Download Elizabeth Marschall's CV.pdf
Much of my research is aimed at understanding what drives the success – or failure – of populations. This is done with an appreciation for the influence of spatial structure of the environment, temporal variation in environmental conditions, and the potential mismatch between evolved traits and conditions brought about by anthropogenic changes to the environment. Two main directions of this research have been 1) the interaction of life history adaptations and environmental change and 2) the influence of spatial structure of the environment and animal movement on population success.
Marschall, E. A., M. E. Mather, D. L.Parrish, G. W. Allison, and J. R. McMenemy. 2011. Migration delays caused by anthropogenic barriers: modeling dams, temperature, and success of migrating salmon smolts. Ecological Applications 21:3014–3031.
*Kallis, J. L., and E. A. Marschall. 2014. How body size and food availability influence first-winter growth and survival of a stocked piscivore. Transactions of the American Fisheries Society 143: 1434-1444.
Collingsworth, P.D. and E. A. Marschall. 2011. Identifying relationships between catches of spawning-condition yellow perch and environmental variables in the western basin of Lake Erie. Transactions of the American Fisheries Society 140:31-36.
Steinhart, G.B., E.S. Dunlop, M.S. Ridgway, and E.A. Marschall. 2008. Should I stay or should I go? Optimal parental care decisions of a nest-guarding fish. Evolutionary Ecology Research 10: 351-371.
Steinhart, G.B., N.J. Leonard, R. A. Stein, and E. A. Marschall. 2005. Effects of storms, anglers, and predators on smallmouth bass nest success. Canadian Journal of Fisheries and Aquatic Sciences 62: 2649-2660.
Yoder, J. A, E. A. Marschall, and D. A. Swanson. 2004. The cost of dispersal: predation as a function of movement and site familiarity in ruffed grouse. Behavioral Ecology 15: 469-476.
Garvey, J. E. and E. A. Marschall. 2003. Understanding latitudinal trends in fish body size through models of optimal seasonal energy allocation. Canadian Journal of Fisheries and Aquatic Sciences 60: 938-948.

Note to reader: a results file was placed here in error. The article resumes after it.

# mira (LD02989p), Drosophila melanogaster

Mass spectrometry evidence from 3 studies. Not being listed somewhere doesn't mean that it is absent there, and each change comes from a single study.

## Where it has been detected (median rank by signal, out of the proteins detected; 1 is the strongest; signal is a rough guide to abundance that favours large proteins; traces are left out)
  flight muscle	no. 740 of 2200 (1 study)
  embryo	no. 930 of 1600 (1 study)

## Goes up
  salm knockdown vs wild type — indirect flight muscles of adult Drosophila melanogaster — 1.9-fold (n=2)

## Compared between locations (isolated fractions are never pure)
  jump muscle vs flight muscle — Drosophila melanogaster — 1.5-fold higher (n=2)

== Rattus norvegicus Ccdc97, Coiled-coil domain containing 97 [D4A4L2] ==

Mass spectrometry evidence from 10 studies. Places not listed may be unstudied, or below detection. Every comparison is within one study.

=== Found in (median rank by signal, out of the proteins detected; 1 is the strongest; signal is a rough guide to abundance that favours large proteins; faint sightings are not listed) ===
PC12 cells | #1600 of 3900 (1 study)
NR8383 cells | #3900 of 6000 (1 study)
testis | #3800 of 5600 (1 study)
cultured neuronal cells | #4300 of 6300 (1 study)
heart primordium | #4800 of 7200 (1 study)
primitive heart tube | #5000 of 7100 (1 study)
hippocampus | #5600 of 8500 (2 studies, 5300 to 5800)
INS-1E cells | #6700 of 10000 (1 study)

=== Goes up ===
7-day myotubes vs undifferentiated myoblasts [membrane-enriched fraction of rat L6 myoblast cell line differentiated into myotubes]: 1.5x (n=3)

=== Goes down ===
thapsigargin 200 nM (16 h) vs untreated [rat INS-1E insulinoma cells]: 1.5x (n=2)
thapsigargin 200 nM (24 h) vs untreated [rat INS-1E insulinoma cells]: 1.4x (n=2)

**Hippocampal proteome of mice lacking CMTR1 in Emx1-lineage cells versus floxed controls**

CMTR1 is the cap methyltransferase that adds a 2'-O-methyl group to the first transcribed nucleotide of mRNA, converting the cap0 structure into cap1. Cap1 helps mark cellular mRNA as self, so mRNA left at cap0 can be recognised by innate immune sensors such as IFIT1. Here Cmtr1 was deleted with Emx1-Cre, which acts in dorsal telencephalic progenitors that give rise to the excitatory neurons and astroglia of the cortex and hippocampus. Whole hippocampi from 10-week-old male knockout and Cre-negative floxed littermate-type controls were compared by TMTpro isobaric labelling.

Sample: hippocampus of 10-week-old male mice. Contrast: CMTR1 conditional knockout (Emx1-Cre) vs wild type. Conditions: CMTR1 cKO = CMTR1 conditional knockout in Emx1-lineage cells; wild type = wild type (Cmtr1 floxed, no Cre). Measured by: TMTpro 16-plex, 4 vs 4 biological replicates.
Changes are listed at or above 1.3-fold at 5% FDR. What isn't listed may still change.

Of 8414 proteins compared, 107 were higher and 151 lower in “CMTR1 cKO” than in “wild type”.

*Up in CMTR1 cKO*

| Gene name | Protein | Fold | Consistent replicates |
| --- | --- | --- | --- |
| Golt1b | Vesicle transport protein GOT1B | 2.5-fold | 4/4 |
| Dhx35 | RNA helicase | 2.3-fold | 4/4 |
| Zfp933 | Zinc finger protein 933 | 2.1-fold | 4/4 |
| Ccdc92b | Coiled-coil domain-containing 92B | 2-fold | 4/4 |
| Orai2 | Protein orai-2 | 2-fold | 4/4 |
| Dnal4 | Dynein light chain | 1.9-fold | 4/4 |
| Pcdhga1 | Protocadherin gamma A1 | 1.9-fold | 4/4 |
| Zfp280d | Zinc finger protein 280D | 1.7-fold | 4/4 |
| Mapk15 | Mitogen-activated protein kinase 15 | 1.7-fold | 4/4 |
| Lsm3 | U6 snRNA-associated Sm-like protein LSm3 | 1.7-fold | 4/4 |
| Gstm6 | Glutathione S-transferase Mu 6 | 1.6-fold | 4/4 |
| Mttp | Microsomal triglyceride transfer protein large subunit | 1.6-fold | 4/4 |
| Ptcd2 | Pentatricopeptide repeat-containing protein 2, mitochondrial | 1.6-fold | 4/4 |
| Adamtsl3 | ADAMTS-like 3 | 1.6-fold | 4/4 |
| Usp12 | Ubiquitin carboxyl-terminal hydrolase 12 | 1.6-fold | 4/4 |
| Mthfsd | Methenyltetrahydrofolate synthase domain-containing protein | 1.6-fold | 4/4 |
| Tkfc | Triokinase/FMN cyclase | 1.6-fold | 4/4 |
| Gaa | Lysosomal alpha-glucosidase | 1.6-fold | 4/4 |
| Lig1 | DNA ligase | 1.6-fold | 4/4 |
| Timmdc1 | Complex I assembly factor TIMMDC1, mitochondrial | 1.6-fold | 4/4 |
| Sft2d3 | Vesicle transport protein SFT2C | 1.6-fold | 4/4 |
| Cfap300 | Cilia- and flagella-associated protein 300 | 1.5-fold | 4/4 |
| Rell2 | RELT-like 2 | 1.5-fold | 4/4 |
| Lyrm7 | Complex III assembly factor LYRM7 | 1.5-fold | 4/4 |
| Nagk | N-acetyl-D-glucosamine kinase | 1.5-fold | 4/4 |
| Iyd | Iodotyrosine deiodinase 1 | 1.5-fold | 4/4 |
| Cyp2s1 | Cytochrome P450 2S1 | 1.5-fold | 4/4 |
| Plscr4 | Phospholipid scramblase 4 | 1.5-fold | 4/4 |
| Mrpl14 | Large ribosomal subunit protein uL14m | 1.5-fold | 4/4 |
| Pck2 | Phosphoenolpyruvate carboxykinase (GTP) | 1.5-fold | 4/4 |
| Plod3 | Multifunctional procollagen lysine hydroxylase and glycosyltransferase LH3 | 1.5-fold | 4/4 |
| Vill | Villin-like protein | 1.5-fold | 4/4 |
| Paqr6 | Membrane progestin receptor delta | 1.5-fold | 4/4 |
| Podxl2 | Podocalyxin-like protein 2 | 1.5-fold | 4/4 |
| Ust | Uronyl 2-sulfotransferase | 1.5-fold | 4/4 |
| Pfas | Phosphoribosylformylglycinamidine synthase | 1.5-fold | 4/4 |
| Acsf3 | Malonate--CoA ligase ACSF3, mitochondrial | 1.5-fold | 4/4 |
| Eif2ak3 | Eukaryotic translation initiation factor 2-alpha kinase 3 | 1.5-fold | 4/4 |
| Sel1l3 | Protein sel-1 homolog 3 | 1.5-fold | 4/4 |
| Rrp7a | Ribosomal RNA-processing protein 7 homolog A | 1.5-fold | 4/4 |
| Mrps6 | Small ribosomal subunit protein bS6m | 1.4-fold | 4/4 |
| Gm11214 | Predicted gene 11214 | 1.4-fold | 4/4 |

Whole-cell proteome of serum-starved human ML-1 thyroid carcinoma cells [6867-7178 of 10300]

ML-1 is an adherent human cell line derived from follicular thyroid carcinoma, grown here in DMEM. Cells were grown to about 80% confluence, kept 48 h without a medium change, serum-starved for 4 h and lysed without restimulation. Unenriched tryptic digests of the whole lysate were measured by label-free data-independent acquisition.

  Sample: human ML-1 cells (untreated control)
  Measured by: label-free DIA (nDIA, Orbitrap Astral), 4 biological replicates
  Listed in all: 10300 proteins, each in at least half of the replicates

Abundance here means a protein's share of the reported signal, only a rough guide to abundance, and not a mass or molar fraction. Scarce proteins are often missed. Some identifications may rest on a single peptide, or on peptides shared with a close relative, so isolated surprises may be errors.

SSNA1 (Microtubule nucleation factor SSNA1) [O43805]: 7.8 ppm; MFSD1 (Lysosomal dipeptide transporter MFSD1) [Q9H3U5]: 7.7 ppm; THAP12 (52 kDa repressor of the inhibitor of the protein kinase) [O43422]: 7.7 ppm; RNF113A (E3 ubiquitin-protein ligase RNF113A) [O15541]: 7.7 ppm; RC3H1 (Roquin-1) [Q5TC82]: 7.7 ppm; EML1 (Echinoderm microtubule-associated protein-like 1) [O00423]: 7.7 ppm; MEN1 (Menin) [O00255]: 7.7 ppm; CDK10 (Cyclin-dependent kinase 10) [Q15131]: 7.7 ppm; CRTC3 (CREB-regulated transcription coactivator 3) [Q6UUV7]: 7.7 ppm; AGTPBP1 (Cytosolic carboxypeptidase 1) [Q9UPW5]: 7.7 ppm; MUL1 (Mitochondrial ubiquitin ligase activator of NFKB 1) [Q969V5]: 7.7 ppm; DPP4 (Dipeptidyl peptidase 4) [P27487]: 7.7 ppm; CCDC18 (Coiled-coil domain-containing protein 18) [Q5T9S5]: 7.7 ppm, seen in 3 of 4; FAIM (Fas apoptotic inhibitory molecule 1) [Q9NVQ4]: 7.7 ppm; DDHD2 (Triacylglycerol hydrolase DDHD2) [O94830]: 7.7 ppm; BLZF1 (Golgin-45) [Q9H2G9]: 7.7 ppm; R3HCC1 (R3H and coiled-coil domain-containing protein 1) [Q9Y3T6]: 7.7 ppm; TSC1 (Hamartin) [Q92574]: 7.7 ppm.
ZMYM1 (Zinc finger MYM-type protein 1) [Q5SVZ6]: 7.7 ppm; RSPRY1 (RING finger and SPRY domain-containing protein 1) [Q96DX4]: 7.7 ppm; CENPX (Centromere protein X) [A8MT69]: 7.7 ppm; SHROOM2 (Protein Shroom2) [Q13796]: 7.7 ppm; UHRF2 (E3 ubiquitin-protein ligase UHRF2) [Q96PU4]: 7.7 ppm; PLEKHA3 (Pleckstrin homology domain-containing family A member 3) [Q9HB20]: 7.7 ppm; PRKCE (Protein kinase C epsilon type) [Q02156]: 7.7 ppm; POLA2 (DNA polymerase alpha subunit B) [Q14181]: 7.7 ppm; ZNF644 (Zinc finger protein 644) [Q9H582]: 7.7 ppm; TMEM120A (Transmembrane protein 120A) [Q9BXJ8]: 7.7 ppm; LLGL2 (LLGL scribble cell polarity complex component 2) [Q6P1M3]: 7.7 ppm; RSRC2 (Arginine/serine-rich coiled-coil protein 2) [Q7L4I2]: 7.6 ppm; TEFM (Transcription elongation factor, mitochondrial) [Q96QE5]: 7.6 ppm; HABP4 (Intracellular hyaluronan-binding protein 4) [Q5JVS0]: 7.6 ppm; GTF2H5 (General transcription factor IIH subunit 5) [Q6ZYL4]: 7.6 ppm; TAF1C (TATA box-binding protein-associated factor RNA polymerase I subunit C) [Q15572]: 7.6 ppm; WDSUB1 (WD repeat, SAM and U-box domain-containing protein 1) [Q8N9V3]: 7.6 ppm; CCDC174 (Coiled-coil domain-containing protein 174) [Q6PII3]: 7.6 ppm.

Mauck, R. A., E. A. Marschall, and P. G. Parker. 1999. Interaction of adult survival and uncertainty of paternity in parental care decisions. The American Naturalist 154:99-109.
Marschall, E.A., D.A. Roff, T.P. Quinn, J.A. Hutchings, N.B. Metcalfe, T.A. Bakke, R.L. Saunders, and L. Poff. 1998. A framework for understanding Atlantic salmon life history. Canadian Journal of Fisheries and Aquatic Sciences 55(Supplement 1):48-55.
Garvey, J.E., E.A. Marschall, and R.A. Wright. 1998. From starcharts to stoneflies: detecting relationships in continuous bivariate data. Ecology 79:442-447.
Marschall, E.A. and L.B. Crowder. 1996. Assessing population responses to multiple anthropogenic effects: A case study with brook trout. Ecological Applications 6:152-167.
Marschall, E.A. and L.B. Crowder. 1995. Density-dependent survival as a function of size in juvenile salmonids in streams. Canadian Journal of Fisheries and Aquatic Sciences 52:136-140. Erratum: volume 52:2304.
Miller, T.J., L.B. Crowder, J.A. Rice, and E.A. Marschall. 1988. Larval size and recruitment mechanisms in fishes: toward a conceptual framework. Canadian Journal Fisheries and Aquatic Sciences 45:1657-1670.
EEOB H413.01, Honors Introduction to Ecology. (Spring Quarter)
EEOB 617, Theoretical Ecology I. Addresses basic theory in population and community ecology as well as the mathematical tools necessary to understand it. (Autumn Quarter, even years)
EEOB 714.01, Theoretical Ecology II (lecture). Optimization theory applied to behavioral ecology, life history theory, and resource management. (Autumn Quarter, odd years)
EEOB 714.02, Theoretical Ecology II (lab). Computer techniques for solving optimality problems in ecology and resource management. (Autumn Quarter, odd years)
EEOB 293/MATH 693 RUMBA Undergraduate Seminar in Mathematical Biology.
(Ph.D. 2013. An ecological approach to management of an important reservoir fishery)
(Ph.D. 2013. Climate change effects on Lake Erie yellow perch reproduction and recruitment)
(Ph.D. 2015. The importance of early life processes to future growth and recruitment in Lake Erie walleye)